A KLAS Research Analyst Shares An Alternative Approach to Successful Health IT Marketing
Hint: It may not be what you think.
What’s the secret to a successful health IT marketing strategy?
For health IT marketers, that’s a multi billion-dollar question. We certainly face some challenges in finding an answer. EHR dissatisfaction runs high in a marketplace that’s consolidating. On the other hand, anticipated changes in healthcare reimbursement and delivery present opportunities for new technologies and data solutions.
For some answers, I talked to Erik Bermudez, senior research director with healthcare IT data and insights company KLAS Research. Healthcare technology vendor executives turn to him for ways to improve performance and enhance provider success.
Head in the Clouds
His assessment of health IT marketing and how effective vendors have been in differentiating themselves: “I think the majority are missing the mark.”
So how can we be more successful?
Dusting off my Shakespeare, I’m reminded of the famous quote that starts, “The fault is not in our stars.”
Closer to home, the fate of EHR marketing apparently isn’t in the clouds either.
As Erik joked or at least partially joked, “If a vendor comes in and says we’re in the cloud so we can integrate, they are immediately sent out the door, I know that’s not true. I don’t want another cloud on a marketing slide or in marketing content.”
I know a company or two who may take exception but Erik’s point is that marketing shouldn’t be about cool features or the latest technologies. Doctors aren’t generally impressed with all product centric messages.
To be clear, Erik isn’t minimizing technology’s role in healthcare’s future. In the world of EHR 2.0. organizations are looking at technologies that will allow them to be successful in a value based care environment. These technologies will be more user friendly and more patient centric. They will focus less on physician documentation and more on patient engagement, population health, telehealth and care coordination across multiple organizations.
Instead he is saying that when it comes to successful health IT marketing, products themselves aren’t the compelling differentiator. Beyond a certain threshold, “Most products are good enough in the market.”
Erik believes the answer can be found in services and partnerships.
“What matters are the services the vendor offers around the product that will make that practice successful, well-adopted, well-utilized and happy. That’s the biggest difference.”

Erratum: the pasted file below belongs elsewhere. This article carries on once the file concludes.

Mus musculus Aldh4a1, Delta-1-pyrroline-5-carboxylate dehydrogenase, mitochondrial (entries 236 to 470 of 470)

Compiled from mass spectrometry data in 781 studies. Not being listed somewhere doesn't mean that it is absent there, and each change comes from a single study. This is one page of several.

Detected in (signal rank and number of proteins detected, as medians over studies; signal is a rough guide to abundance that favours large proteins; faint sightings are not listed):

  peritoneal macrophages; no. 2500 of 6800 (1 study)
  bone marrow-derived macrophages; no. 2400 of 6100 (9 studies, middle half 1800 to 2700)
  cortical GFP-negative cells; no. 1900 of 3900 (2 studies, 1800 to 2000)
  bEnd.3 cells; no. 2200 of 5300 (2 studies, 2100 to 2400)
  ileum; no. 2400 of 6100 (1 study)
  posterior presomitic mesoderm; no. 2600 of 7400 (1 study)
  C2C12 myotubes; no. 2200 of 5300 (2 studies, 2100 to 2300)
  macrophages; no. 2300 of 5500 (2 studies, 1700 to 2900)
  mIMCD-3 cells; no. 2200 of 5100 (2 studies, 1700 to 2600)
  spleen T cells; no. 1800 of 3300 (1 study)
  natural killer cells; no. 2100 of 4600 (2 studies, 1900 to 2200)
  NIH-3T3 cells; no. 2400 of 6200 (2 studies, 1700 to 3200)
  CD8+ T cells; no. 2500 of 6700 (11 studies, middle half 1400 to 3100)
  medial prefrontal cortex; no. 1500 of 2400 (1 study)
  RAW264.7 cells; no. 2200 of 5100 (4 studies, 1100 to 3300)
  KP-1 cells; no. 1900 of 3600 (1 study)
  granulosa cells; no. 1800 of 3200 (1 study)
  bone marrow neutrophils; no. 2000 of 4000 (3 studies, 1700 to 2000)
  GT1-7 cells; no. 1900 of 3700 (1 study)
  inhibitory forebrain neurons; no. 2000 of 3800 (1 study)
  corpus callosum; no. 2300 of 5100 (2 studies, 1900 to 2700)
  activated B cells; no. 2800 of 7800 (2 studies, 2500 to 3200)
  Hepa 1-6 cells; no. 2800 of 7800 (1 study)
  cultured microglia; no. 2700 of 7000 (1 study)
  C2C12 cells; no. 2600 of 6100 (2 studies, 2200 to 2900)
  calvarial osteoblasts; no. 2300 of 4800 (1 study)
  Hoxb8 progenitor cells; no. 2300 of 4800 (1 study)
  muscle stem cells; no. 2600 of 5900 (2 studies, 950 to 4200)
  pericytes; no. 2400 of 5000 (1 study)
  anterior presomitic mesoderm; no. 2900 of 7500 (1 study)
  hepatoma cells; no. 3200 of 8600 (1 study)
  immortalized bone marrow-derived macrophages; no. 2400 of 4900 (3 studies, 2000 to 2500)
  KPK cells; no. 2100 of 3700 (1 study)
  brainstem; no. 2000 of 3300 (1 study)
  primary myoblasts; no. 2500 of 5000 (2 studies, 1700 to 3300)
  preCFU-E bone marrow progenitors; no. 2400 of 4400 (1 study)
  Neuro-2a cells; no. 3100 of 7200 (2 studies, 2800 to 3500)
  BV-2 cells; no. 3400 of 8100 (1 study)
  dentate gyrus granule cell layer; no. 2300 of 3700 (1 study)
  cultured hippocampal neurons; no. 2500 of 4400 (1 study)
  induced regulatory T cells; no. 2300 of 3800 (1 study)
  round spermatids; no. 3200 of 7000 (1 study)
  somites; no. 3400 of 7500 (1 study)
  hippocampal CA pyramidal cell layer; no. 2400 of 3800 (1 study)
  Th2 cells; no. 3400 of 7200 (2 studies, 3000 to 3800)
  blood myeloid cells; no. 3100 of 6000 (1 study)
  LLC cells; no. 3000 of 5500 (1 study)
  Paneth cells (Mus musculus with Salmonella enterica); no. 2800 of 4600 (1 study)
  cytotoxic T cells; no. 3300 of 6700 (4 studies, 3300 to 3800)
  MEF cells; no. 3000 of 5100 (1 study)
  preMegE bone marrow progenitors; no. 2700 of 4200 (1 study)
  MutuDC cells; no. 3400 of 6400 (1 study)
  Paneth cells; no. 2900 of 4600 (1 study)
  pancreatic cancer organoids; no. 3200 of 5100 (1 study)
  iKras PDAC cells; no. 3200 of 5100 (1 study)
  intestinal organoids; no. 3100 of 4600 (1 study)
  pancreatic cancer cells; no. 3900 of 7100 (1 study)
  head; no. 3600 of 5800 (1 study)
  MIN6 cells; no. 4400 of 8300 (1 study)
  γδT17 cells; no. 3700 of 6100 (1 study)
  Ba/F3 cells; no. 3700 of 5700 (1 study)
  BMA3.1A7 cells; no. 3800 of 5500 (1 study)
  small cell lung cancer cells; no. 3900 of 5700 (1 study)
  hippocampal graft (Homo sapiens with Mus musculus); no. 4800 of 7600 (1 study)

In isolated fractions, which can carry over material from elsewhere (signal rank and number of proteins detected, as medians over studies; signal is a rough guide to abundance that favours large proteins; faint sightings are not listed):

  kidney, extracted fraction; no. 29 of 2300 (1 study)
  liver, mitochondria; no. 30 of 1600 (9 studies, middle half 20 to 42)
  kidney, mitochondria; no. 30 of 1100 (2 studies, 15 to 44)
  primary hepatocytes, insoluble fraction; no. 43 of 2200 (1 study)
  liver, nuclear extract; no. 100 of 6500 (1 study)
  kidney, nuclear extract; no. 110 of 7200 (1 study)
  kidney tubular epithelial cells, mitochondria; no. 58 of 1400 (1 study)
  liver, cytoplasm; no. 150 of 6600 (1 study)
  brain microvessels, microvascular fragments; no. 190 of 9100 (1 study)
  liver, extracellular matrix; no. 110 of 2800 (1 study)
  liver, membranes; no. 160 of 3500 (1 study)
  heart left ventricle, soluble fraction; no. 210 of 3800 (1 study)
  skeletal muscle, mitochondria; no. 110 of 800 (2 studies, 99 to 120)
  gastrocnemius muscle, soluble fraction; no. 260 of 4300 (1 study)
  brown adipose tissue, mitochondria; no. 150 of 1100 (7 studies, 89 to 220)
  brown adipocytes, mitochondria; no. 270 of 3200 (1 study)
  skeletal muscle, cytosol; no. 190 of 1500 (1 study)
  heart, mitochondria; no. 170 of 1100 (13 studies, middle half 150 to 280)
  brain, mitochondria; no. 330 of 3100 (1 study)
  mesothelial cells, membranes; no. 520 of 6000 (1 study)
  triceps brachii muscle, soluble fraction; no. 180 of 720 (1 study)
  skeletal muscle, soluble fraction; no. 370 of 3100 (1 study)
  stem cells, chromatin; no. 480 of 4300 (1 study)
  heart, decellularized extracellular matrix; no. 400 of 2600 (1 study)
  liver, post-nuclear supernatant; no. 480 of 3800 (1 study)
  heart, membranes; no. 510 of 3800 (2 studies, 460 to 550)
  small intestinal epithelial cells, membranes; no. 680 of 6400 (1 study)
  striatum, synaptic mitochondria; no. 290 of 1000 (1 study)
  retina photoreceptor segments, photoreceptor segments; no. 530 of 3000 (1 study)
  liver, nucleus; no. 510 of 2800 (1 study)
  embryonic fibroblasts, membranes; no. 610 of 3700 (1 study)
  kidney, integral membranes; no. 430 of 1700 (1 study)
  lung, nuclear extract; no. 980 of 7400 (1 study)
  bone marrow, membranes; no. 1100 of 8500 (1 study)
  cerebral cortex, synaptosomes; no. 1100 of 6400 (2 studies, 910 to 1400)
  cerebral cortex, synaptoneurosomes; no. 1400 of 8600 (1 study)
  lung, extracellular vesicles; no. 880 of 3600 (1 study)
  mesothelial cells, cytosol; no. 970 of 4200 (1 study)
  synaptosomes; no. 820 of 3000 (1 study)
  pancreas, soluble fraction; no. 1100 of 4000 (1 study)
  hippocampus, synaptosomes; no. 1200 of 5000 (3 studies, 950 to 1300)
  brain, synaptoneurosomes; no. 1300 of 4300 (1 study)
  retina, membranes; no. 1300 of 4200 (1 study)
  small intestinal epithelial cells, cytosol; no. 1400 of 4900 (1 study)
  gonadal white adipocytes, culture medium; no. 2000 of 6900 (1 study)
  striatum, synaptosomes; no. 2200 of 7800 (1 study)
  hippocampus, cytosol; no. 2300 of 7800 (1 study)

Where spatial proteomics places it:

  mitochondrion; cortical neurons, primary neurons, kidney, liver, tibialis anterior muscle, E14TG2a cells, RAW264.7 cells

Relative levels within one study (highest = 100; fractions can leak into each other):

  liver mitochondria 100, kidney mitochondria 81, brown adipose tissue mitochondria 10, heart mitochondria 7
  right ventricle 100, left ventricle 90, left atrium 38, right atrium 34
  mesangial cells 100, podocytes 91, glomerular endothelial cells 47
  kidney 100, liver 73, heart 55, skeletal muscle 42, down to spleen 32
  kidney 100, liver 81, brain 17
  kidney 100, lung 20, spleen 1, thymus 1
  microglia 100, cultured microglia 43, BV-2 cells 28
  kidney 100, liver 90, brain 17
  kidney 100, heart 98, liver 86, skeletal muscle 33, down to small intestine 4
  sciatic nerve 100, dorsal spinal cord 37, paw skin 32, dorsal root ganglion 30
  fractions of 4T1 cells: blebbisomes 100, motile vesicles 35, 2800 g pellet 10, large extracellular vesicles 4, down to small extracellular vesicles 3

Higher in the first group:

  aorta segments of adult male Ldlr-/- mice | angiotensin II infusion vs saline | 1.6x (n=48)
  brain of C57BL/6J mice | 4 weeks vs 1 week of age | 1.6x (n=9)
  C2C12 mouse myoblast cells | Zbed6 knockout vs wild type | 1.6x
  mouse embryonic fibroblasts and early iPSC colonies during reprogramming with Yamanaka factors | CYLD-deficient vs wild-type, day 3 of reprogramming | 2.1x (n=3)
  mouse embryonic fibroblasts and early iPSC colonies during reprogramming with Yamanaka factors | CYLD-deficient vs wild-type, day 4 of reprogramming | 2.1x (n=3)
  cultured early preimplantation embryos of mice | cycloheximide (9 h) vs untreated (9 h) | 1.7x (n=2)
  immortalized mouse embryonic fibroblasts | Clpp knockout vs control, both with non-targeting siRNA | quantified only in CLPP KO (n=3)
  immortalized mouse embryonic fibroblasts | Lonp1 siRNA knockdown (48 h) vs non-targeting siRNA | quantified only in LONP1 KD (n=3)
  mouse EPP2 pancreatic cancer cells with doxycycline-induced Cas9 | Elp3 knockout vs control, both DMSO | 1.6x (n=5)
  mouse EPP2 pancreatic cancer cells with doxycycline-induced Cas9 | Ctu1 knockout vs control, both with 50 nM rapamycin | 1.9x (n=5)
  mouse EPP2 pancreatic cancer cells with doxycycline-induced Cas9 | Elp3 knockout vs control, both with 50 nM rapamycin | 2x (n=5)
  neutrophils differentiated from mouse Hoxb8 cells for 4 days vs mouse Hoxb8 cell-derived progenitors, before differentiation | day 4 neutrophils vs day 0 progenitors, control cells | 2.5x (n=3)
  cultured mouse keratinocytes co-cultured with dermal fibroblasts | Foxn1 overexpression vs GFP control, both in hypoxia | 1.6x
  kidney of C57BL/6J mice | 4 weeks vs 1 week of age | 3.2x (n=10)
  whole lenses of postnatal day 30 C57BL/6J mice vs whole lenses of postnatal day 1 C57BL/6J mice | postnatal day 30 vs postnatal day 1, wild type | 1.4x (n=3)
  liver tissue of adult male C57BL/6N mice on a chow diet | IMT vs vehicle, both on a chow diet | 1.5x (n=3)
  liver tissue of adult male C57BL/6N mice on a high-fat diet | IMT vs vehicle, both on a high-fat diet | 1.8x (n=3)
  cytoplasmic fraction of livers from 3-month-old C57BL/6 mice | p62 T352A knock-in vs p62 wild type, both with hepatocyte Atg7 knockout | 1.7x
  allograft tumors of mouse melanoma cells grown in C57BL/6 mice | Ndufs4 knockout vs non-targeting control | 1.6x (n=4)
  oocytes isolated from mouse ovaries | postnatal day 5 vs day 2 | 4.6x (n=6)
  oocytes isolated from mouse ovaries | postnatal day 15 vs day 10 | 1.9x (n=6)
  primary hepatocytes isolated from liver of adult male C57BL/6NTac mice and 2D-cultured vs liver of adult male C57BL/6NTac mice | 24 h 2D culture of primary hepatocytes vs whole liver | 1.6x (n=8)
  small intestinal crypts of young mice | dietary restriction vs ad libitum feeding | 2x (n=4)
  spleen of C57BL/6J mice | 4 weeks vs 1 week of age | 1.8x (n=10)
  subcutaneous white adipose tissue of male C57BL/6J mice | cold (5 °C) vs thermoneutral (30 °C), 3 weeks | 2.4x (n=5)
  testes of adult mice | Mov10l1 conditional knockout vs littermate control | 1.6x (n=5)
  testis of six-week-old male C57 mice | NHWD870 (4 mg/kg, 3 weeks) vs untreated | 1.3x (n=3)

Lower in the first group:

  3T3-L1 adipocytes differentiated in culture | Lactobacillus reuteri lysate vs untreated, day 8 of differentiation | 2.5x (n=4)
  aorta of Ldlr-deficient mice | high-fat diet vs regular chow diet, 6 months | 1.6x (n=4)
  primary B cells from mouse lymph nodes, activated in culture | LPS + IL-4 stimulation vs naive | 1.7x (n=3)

It’s the “lack of touch” components — not the actual product — that can undermine the vendor-client relationship.
Features and technical are easy to market; services and relationships aren’t. Touting that you have trainers and staff dedicated to your adoption levels 24/7 isn’t sexy, flashy or new.
Erik Bermudez Key Takeaways for Successful Health IT Marketing
With that in mind, here are some action items to consider.
1. Shift your focus on individual client success – make that the focus of your new marketing campaign and initiative.
2. Define what customer success looks like with your solution and reverse engineer from ground zero to make sure your organization understands failure is not an option.
3. Operationalize customer success around relationships and trust.
4. Focus on outcomes and partnerships. That’s what providers want. Regardless of product, agree on a minimum threshold for success, and join at the hip to reach those outcomes.
The best vendors are the ones that look at the criteria and ensure 100 percent that theirs is about a relationship and marriage – not just getting a sale.
The True Test
Erik suggests a radical idea for companies to consider. I suspect it may be a hard sell given pressures to meet quarterly profits for public companies and demonstrate growth for private equity firms.
That idea: Walk away from a sales opportunity if you feel your solution isn’t right for your prospective company or would put your company in a bad light given their technical requirements or clinical and management team.
Are you prepared to say to your prospect, “Come back to us if these changes are made, and we can reengage in a conversation and a possible collaboration?”
As Erik told me, he can count on one hand the number of times he is aware of this happening. But from a marketing opportunity, it would be the truest indication of your company’s commitment to your customer’s success and reflection of your desire to avoid negative reviews.
That’s important especially among doctors where word of month is everything. Achieve success and your customer will become your advocate and an unpaid member of your sales force.
A Grounded Approach
To circle back, Shakespeare’s full line was “The fault is not in our stars, but in ourselves.”
For EHR vendors, authentic marketing is recognizing our strengths and weaknesses. Knowing when to walk away from the wrong deal may prove to be the source of our greatest success.
Proceed at your own risk to your reputation if the sale is your sole motivation.